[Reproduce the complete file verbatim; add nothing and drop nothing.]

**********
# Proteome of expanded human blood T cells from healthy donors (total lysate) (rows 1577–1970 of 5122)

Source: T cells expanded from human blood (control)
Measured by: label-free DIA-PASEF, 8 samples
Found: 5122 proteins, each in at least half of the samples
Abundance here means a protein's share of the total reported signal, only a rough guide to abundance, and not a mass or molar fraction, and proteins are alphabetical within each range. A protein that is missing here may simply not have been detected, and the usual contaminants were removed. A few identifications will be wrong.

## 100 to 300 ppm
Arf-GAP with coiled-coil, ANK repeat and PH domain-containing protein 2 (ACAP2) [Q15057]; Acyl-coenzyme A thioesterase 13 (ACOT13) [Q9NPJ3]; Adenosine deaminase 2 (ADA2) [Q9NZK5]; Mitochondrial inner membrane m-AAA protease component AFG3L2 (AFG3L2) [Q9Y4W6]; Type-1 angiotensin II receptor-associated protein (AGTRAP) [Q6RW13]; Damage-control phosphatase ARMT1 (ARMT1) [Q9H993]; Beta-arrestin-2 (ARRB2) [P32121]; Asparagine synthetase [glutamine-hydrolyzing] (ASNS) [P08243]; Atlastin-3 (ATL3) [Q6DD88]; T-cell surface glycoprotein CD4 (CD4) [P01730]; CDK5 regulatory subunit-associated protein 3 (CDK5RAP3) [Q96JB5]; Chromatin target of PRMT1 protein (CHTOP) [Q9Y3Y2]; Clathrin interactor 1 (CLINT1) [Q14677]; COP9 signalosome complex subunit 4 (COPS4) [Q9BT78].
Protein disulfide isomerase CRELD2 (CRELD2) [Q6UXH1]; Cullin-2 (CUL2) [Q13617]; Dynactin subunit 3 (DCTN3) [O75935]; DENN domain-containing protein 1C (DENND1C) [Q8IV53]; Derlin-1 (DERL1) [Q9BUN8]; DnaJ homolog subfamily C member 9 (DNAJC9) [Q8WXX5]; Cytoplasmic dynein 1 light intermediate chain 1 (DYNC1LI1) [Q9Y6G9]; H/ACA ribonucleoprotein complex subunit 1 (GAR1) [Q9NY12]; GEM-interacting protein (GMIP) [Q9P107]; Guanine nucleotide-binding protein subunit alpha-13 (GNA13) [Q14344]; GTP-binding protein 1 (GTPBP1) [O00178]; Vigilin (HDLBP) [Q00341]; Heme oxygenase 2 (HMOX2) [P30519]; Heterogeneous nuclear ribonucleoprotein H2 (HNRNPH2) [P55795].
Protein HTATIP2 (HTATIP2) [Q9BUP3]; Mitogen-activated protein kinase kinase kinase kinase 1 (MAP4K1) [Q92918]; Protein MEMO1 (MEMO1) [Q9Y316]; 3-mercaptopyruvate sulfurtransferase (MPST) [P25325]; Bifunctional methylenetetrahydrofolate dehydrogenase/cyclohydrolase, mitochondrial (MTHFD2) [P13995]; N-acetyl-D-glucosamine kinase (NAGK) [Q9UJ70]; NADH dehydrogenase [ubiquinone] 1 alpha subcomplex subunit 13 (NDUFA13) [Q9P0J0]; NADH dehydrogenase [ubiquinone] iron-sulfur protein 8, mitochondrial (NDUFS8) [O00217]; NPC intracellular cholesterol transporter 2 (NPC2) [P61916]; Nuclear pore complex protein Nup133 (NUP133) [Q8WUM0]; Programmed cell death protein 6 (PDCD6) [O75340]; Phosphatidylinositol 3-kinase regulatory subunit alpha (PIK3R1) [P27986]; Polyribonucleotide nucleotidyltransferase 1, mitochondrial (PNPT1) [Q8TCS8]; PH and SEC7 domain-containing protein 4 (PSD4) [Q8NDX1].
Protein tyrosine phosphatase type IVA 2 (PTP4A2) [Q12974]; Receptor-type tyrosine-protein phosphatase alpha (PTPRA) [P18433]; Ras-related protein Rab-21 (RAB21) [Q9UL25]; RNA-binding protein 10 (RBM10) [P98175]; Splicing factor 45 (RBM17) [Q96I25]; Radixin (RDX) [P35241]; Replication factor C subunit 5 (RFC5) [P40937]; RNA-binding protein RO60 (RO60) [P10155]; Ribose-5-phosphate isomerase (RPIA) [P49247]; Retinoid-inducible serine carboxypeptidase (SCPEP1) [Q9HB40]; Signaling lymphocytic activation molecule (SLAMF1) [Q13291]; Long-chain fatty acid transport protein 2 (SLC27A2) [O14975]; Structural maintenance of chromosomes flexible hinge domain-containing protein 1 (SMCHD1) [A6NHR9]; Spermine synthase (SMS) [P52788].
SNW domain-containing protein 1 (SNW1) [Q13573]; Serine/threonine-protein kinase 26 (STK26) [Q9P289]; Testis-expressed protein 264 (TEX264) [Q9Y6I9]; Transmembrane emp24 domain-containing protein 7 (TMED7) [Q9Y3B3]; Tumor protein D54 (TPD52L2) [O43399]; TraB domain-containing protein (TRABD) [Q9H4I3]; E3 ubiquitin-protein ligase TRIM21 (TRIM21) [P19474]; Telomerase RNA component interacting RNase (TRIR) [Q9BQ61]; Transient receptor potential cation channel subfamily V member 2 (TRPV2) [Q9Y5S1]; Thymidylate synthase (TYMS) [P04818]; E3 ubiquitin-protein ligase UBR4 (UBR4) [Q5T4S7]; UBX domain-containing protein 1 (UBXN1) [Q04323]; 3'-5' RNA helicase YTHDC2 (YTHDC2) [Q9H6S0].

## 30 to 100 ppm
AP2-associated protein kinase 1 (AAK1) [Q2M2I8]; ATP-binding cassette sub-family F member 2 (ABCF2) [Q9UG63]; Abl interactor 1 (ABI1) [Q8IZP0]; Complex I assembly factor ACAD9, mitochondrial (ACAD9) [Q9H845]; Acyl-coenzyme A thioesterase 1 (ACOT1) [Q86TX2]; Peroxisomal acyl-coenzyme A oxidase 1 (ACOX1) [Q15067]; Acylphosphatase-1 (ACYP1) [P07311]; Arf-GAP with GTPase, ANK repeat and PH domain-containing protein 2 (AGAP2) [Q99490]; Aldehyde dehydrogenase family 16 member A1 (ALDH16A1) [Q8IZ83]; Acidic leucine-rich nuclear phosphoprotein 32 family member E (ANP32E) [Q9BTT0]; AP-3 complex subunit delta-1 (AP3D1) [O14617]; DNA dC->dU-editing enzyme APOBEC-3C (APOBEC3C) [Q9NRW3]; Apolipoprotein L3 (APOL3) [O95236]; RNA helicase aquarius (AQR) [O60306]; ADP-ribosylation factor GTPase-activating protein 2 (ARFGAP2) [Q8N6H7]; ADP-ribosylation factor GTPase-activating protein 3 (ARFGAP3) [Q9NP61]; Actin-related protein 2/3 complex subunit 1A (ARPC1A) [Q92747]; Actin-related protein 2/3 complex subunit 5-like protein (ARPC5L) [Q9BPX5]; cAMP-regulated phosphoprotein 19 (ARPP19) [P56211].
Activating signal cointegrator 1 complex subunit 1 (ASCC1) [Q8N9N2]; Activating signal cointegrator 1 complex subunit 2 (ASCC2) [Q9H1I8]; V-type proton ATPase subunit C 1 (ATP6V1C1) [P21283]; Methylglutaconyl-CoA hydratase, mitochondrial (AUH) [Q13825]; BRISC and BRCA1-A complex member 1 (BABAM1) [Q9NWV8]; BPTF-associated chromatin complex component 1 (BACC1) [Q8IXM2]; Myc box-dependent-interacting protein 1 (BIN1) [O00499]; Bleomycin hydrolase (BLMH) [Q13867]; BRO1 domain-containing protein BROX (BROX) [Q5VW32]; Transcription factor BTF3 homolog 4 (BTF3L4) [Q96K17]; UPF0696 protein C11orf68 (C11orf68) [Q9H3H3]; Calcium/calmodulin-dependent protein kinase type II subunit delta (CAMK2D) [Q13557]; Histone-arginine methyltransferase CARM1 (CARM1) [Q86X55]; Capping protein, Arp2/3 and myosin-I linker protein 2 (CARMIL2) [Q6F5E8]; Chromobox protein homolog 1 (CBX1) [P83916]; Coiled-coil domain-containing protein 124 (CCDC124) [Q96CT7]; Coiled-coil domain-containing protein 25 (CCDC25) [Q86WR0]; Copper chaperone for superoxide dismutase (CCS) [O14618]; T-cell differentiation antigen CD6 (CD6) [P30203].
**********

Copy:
# Proteome of expanded human blood T cells from healthy donors (total lysate) (rows 1577–1970 of 5122)

Source: T cells expanded from human blood (control)
Measured by: label-free DIA-PASEF, 8 samples
Found: 5122 proteins, each in at least half of the samples
Abundance here means a protein's share of the total reported signal, only a rough guide to abundance, and not a mass or molar fraction, and proteins are alphabetical within each range. A protein that is missing here may simply not have been detected, and the usual contaminants were removed. A few identifications will be wrong.

## 100 to 300 ppm
Arf-GAP with coiled-coil, ANK repeat and PH domain-containing protein 2 (ACAP2) [Q15057]; Acyl-coenzyme A thioesterase 13 (ACOT13) [Q9NPJ3]; Adenosine deaminase 2 (ADA2) [Q9NZK5]; Mitochondrial inner membrane m-AAA protease component AFG3L2 (AFG3L2) [Q9Y4W6]; Type-1 angiotensin II receptor-associated protein (AGTRAP) [Q6RW13]; Damage-control phosphatase ARMT1 (ARMT1) [Q9H993]; Beta-arrestin-2 (ARRB2) [P32121]; Asparagine synthetase [glutamine-hydrolyzing] (ASNS) [P08243]; Atlastin-3 (ATL3) [Q6DD88]; T-cell surface glycoprotein CD4 (CD4) [P01730]; CDK5 regulatory subunit-associated protein 3 (CDK5RAP3) [Q96JB5]; Chromatin target of PRMT1 protein (CHTOP) [Q9Y3Y2]; Clathrin interactor 1 (CLINT1) [Q14677]; COP9 signalosome complex subunit 4 (COPS4) [Q9BT78].
Protein disulfide isomerase CRELD2 (CRELD2) [Q6UXH1]; Cullin-2 (CUL2) [Q13617]; Dynactin subunit 3 (DCTN3) [O75935]; DENN domain-containing protein 1C (DENND1C) [Q8IV53]; Derlin-1 (DERL1) [Q9BUN8]; DnaJ homolog subfamily C member 9 (DNAJC9) [Q8WXX5]; Cytoplasmic dynein 1 light intermediate chain 1 (DYNC1LI1) [Q9Y6G9]; H/ACA ribonucleoprotein complex subunit 1 (GAR1) [Q9NY12]; GEM-interacting protein (GMIP) [Q9P107]; Guanine nucleotide-binding protein subunit alpha-13 (GNA13) [Q14344]; GTP-binding protein 1 (GTPBP1) [O00178]; Vigilin (HDLBP) [Q00341]; Heme oxygenase 2 (HMOX2) [P30519]; Heterogeneous nuclear ribonucleoprotein H2 (HNRNPH2) [P55795].
Protein HTATIP2 (HTATIP2) [Q9BUP3]; Mitogen-activated protein kinase kinase kinase kinase 1 (MAP4K1) [Q92918]; Protein MEMO1 (MEMO1) [Q9Y316]; 3-mercaptopyruvate sulfurtransferase (MPST) [P25325]; Bifunctional methylenetetrahydrofolate dehydrogenase/cyclohydrolase, mitochondrial (MTHFD2) [P13995]; N-acetyl-D-glucosamine kinase (NAGK) [Q9UJ70]; NADH dehydrogenase [ubiquinone] 1 alpha subcomplex subunit 13 (NDUFA13) [Q9P0J0]; NADH dehydrogenase [ubiquinone] iron-sulfur protein 8, mitochondrial (NDUFS8) [O00217]; NPC intracellular cholesterol transporter 2 (NPC2) [P61916]; Nuclear pore complex protein Nup133 (NUP133) [Q8WUM0]; Programmed cell death protein 6 (PDCD6) [O75340]; Phosphatidylinositol 3-kinase regulatory subunit alpha (PIK3R1) [P27986]; Polyribonucleotide nucleotidyltransferase 1, mitochondrial (PNPT1) [Q8TCS8]; PH and SEC7 domain-containing protein 4 (PSD4) [Q8NDX1].
Protein tyrosine phosphatase type IVA 2 (PTP4A2) [Q12974]; Receptor-type tyrosine-protein phosphatase alpha (PTPRA) [P18433]; Ras-related protein Rab-21 (RAB21) [Q9UL25]; RNA-binding protein 10 (RBM10) [P98175]; Splicing factor 45 (RBM17) [Q96I25]; Radixin (RDX) [P35241]; Replication factor C subunit 5 (RFC5) [P40937]; RNA-binding protein RO60 (RO60) [P10155]; Ribose-5-phosphate isomerase (RPIA) [P49247]; Retinoid-inducible serine carboxypeptidase (SCPEP1) [Q9HB40]; Signaling lymphocytic activation molecule (SLAMF1) [Q13291]; Long-chain fatty acid transport protein 2 (SLC27A2) [O14975]; Structural maintenance of chromosomes flexible hinge domain-containing protein 1 (SMCHD1) [A6NHR9]; Spermine synthase (SMS) [P52788].
SNW domain-containing protein 1 (SNW1) [Q13573]; Serine/threonine-protein kinase 26 (STK26) [Q9P289]; Testis-expressed protein 264 (TEX264) [Q9Y6I9]; Transmembrane emp24 domain-containing protein 7 (TMED7) [Q9Y3B3]; Tumor protein D54 (TPD52L2) [O43399]; TraB domain-containing protein (TRABD) [Q9H4I3]; E3 ubiquitin-protein ligase TRIM21 (TRIM21) [P19474]; Telomerase RNA component interacting RNase (TRIR) [Q9BQ61]; Transient receptor potential cation channel subfamily V member 2 (TRPV2) [Q9Y5S1]; Thymidylate synthase (TYMS) [P04818]; E3 ubiquitin-protein ligase UBR4 (UBR4) [Q5T4S7]; UBX domain-containing protein 1 (UBXN1) [Q04323]; 3'-5' RNA helicase YTHDC2 (YTHDC2) [Q9H6S0].

## 30 to 100 ppm
AP2-associated protein kinase 1 (AAK1) [Q2M2I8]; ATP-binding cassette sub-family F member 2 (ABCF2) [Q9UG63]; Abl interactor 1 (ABI1) [Q8IZP0]; Complex I assembly factor ACAD9, mitochondrial (ACAD9) [Q9H845]; Acyl-coenzyme A thioesterase 1 (ACOT1) [Q86TX2]; Peroxisomal acyl-coenzyme A oxidase 1 (ACOX1) [Q15067]; Acylphosphatase-1 (ACYP1) [P07311]; Arf-GAP with GTPase, ANK repeat and PH domain-containing protein 2 (AGAP2) [Q99490]; Aldehyde dehydrogenase family 16 member A1 (ALDH16A1) [Q8IZ83]; Acidic leucine-rich nuclear phosphoprotein 32 family member E (ANP32E) [Q9BTT0]; AP-3 complex subunit delta-1 (AP3D1) [O14617]; DNA dC->dU-editing enzyme APOBEC-3C (APOBEC3C) [Q9NRW3]; Apolipoprotein L3 (APOL3) [O95236]; RNA helicase aquarius (AQR) [O60306]; ADP-ribosylation factor GTPase-activating protein 2 (ARFGAP2) [Q8N6H7]; ADP-ribosylation factor GTPase-activating protein 3 (ARFGAP3) [Q9NP61]; Actin-related protein 2/3 complex subunit 1A (ARPC1A) [Q92747]; Actin-related protein 2/3 complex subunit 5-like protein (ARPC5L) [Q9BPX5]; cAMP-regulated phosphoprotein 19 (ARPP19) [P56211].
Activating signal cointegrator 1 complex subunit 1 (ASCC1) [Q8N9N2]; Activating signal cointegrator 1 complex subunit 2 (ASCC2) [Q9H1I8]; V-type proton ATPase subunit C 1 (ATP6V1C1) [P21283]; Methylglutaconyl-CoA hydratase, mitochondrial (AUH) [Q13825]; BRISC and BRCA1-A complex member 1 (BABAM1) [Q9NWV8]; BPTF-associated chromatin complex component 1 (BACC1) [Q8IXM2]; Myc box-dependent-interacting protein 1 (BIN1) [O00499]; Bleomycin hydrolase (BLMH) [Q13867]; BRO1 domain-containing protein BROX (BROX) [Q5VW32]; Transcription factor BTF3 homolog 4 (BTF3L4) [Q96K17]; UPF0696 protein C11orf68 (C11orf68) [Q9H3H3]; Calcium/calmodulin-dependent protein kinase type II subunit delta (CAMK2D) [Q13557]; Histone-arginine methyltransferase CARM1 (CARM1) [Q86X55]; Capping protein, Arp2/3 and myosin-I linker protein 2 (CARMIL2) [Q6F5E8]; Chromobox protein homolog 1 (CBX1) [P83916]; Coiled-coil domain-containing protein 124 (CCDC124) [Q96CT7]; Coiled-coil domain-containing protein 25 (CCDC25) [Q86WR0]; Copper chaperone for superoxide dismutase (CCS) [O14618]; T-cell differentiation antigen CD6 (CD6) [P30203].